A woman is suing an Indiana State Police trooper after the trooper allegedly took it upon himself to turn a traffic stop into a proselytizing session of sorts. Wendy Pyle, through her attorney’s at the ACLU of Indiana, filed the lawsuit this week in federal court. She says Trooper Brian Hamilton pulled her over to give her a warning ticket. He then, according to the lawsuit “proceeded to prolong the stop by asking Ms. Pyle what church she attended and whether she had been saved. He then told her about his church and gave Ms. Pyle directions to it.” The trooper then proceed to place her on the church’s prayer list, according to the court documents.
Interestingly, this same officer has been sued on another occasion, also for trying to spread the Christian word. The lawsuit contends that Ms. Pyle “found it intimidating to be blocked in by Trooper Hamilton while he asked her extremely personal and inappropriate questions.”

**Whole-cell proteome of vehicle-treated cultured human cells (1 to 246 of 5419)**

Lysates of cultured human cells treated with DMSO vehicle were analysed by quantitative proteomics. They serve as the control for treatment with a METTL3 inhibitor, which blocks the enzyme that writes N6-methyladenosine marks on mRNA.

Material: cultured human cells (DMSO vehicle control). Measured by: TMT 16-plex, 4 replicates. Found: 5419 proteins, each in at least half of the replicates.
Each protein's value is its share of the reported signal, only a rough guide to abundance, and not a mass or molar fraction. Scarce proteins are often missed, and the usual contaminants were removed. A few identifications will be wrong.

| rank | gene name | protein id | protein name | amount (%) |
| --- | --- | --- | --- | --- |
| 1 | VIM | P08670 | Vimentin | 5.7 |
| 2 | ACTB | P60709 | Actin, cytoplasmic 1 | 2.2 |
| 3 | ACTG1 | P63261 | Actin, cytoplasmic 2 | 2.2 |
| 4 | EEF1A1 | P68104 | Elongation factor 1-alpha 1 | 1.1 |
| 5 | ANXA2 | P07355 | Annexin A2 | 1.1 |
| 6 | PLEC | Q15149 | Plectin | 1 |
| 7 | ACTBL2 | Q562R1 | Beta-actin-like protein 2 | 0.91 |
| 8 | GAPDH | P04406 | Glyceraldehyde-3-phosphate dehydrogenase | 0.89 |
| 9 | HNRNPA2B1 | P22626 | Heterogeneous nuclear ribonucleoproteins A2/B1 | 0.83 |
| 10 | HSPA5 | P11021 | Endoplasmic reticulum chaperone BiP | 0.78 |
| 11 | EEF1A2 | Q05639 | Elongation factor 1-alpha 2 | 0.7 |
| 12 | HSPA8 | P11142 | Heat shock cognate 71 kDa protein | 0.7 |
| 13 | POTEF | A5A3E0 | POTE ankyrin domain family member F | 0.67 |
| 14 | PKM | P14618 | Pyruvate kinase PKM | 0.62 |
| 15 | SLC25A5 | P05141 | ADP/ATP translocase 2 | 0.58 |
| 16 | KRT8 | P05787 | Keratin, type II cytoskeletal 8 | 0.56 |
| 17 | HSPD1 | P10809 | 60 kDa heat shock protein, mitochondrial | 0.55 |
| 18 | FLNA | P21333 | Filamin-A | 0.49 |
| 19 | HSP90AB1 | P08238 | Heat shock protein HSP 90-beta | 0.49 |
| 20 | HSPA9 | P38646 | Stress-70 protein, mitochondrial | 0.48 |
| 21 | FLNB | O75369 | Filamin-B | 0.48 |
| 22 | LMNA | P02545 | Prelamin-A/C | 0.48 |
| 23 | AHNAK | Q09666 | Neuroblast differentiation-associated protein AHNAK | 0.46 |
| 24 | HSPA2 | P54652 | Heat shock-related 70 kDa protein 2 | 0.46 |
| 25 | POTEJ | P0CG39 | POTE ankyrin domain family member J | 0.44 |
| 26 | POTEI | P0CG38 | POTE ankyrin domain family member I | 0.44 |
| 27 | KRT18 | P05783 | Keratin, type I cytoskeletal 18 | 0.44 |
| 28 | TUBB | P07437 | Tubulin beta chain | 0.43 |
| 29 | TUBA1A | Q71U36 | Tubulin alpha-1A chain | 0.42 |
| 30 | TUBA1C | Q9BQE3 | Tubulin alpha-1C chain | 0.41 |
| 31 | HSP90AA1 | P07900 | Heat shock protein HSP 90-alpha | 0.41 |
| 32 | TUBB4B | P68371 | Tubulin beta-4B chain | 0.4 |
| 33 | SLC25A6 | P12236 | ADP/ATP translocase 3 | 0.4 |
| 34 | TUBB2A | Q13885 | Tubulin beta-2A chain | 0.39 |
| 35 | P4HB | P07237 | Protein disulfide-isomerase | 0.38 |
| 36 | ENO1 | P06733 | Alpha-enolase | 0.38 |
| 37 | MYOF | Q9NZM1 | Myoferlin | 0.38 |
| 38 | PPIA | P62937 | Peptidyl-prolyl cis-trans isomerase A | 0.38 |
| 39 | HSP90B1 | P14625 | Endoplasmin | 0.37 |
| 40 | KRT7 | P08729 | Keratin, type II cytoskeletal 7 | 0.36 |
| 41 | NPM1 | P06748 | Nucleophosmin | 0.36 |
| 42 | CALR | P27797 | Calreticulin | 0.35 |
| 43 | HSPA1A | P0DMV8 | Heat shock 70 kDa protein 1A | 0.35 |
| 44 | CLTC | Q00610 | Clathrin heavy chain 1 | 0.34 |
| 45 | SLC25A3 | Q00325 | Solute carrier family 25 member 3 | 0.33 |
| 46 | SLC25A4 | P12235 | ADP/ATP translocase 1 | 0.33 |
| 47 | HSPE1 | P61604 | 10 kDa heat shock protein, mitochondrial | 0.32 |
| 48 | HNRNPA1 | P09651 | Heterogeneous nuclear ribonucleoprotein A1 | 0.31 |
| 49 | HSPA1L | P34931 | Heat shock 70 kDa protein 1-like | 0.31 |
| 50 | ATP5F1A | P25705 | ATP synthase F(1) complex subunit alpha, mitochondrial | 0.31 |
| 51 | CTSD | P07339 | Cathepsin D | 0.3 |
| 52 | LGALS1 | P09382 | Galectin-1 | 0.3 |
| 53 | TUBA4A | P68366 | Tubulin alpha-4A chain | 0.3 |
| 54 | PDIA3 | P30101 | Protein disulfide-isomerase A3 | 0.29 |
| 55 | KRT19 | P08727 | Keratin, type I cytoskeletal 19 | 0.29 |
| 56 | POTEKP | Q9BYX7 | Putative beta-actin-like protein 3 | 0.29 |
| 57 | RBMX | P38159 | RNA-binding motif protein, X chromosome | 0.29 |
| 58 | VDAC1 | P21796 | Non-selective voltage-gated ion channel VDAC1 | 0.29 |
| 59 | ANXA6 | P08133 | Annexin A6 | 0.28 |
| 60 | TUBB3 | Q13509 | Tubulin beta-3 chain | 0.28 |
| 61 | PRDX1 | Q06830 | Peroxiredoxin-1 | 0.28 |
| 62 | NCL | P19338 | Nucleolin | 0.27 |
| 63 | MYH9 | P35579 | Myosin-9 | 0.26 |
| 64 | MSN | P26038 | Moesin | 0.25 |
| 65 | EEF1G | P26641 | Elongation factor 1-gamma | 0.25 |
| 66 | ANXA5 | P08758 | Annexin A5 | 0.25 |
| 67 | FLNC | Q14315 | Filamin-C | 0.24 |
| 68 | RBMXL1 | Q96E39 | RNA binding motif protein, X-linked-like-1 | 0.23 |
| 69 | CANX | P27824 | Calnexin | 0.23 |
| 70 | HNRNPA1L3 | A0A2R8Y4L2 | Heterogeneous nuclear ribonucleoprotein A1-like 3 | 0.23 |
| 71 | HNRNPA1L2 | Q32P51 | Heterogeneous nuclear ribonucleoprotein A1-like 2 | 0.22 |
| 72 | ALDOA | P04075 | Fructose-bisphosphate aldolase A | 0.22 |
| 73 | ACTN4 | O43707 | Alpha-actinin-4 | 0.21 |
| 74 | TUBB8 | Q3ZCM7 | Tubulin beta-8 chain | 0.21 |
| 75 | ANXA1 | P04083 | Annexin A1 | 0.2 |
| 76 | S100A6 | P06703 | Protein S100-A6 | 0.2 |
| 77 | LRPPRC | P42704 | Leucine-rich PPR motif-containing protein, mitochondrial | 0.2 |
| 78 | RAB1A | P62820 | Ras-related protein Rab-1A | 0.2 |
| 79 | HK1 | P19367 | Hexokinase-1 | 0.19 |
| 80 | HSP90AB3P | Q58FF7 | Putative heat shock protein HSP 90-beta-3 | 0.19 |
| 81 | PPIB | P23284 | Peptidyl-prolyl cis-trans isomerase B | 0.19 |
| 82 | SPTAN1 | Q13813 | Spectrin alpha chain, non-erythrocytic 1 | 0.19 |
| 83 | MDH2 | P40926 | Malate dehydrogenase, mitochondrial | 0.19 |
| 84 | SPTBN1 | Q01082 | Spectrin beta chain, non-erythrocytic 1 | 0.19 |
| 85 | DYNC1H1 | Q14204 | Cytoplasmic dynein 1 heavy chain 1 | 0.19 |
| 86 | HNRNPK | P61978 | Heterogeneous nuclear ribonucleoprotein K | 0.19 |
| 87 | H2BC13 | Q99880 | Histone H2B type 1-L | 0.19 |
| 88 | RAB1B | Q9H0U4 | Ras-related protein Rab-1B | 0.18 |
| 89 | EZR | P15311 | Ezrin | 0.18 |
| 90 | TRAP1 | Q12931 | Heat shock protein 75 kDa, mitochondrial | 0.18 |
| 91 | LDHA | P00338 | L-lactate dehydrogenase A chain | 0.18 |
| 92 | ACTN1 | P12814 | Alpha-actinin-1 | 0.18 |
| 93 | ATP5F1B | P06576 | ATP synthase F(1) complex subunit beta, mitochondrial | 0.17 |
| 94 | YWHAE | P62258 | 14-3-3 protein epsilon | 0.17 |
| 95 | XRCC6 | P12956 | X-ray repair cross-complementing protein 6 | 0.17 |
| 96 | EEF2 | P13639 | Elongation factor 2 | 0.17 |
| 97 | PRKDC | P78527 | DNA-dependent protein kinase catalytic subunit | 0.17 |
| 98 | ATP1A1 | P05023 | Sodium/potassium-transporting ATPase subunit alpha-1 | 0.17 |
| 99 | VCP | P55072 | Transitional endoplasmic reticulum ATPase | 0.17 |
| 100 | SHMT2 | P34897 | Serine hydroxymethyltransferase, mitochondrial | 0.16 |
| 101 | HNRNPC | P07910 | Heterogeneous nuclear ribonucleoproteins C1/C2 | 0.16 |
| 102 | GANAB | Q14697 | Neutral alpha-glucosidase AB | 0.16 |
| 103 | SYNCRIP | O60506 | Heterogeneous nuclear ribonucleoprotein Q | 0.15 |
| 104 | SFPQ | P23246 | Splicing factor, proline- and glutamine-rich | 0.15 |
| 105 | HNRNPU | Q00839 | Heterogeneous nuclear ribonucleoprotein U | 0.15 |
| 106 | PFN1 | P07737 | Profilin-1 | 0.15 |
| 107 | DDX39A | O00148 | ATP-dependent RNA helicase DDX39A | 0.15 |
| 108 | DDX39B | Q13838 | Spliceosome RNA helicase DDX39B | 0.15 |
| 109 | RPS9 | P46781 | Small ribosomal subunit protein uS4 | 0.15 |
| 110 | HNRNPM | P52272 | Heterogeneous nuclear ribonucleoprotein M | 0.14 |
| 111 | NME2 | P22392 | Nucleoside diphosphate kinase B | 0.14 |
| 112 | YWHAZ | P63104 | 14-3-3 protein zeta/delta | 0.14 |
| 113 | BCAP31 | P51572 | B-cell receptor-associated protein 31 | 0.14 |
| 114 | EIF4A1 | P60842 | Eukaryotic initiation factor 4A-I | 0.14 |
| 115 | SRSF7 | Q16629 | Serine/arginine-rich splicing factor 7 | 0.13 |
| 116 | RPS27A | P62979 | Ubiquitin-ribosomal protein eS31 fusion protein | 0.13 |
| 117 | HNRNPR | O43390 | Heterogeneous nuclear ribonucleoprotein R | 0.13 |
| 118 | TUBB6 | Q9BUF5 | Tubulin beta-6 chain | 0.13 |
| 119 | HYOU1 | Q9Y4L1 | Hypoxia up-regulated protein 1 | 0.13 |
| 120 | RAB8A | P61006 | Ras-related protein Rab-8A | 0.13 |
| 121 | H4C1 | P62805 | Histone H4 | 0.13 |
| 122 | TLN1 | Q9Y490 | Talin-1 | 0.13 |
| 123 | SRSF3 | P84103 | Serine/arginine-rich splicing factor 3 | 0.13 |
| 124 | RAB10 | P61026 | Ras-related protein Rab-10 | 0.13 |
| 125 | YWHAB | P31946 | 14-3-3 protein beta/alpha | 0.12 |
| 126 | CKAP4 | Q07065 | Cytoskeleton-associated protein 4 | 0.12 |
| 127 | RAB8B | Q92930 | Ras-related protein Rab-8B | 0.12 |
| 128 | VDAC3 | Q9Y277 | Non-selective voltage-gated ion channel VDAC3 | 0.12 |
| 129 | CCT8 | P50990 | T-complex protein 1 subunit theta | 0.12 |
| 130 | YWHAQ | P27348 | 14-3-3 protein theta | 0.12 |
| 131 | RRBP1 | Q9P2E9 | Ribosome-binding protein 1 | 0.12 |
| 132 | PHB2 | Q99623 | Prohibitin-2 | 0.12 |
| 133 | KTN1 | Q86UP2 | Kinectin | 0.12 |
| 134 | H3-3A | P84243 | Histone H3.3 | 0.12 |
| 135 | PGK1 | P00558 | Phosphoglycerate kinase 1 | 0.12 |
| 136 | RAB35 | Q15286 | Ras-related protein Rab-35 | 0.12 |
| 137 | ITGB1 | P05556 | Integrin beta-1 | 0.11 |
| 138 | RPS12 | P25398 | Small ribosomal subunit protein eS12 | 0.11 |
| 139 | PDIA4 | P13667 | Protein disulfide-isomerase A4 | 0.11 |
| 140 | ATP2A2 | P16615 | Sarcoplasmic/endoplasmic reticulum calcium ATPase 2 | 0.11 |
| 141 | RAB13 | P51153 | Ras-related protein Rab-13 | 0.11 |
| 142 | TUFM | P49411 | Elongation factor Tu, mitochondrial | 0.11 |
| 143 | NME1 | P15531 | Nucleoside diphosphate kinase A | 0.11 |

“When he’s engaged in the official acts of his job, especially when he’s a police officer, those kinds of stops are inherently coercive. That is not the time to be talking to people about their religion,” Richard Waples, an Indianapolis civil rights attorney told Fox 59.
The lawsuit contends that the trooper violated her Fourth Amendment rights by keeping her an unreasonably long amount of time at the traffic stop. Her attorney also contends that the trooper violated her First Amendment Right by proselytizing and asking coercive questions during the stop.
The previous case against Hamilton was settled, with Trooper Hamilton receiving employee behavior counseling, according to the lawsuit.
The IndyStar reports: “ISP Capt. Dave Bursten said Hamilton is no longer on patrol and was moved to an administrative desk job Jan. 15 after a complaint was filed against him.” It’s unclear if the desk duty job is connected to this most recent lawsuit.
[h/t Washington Post]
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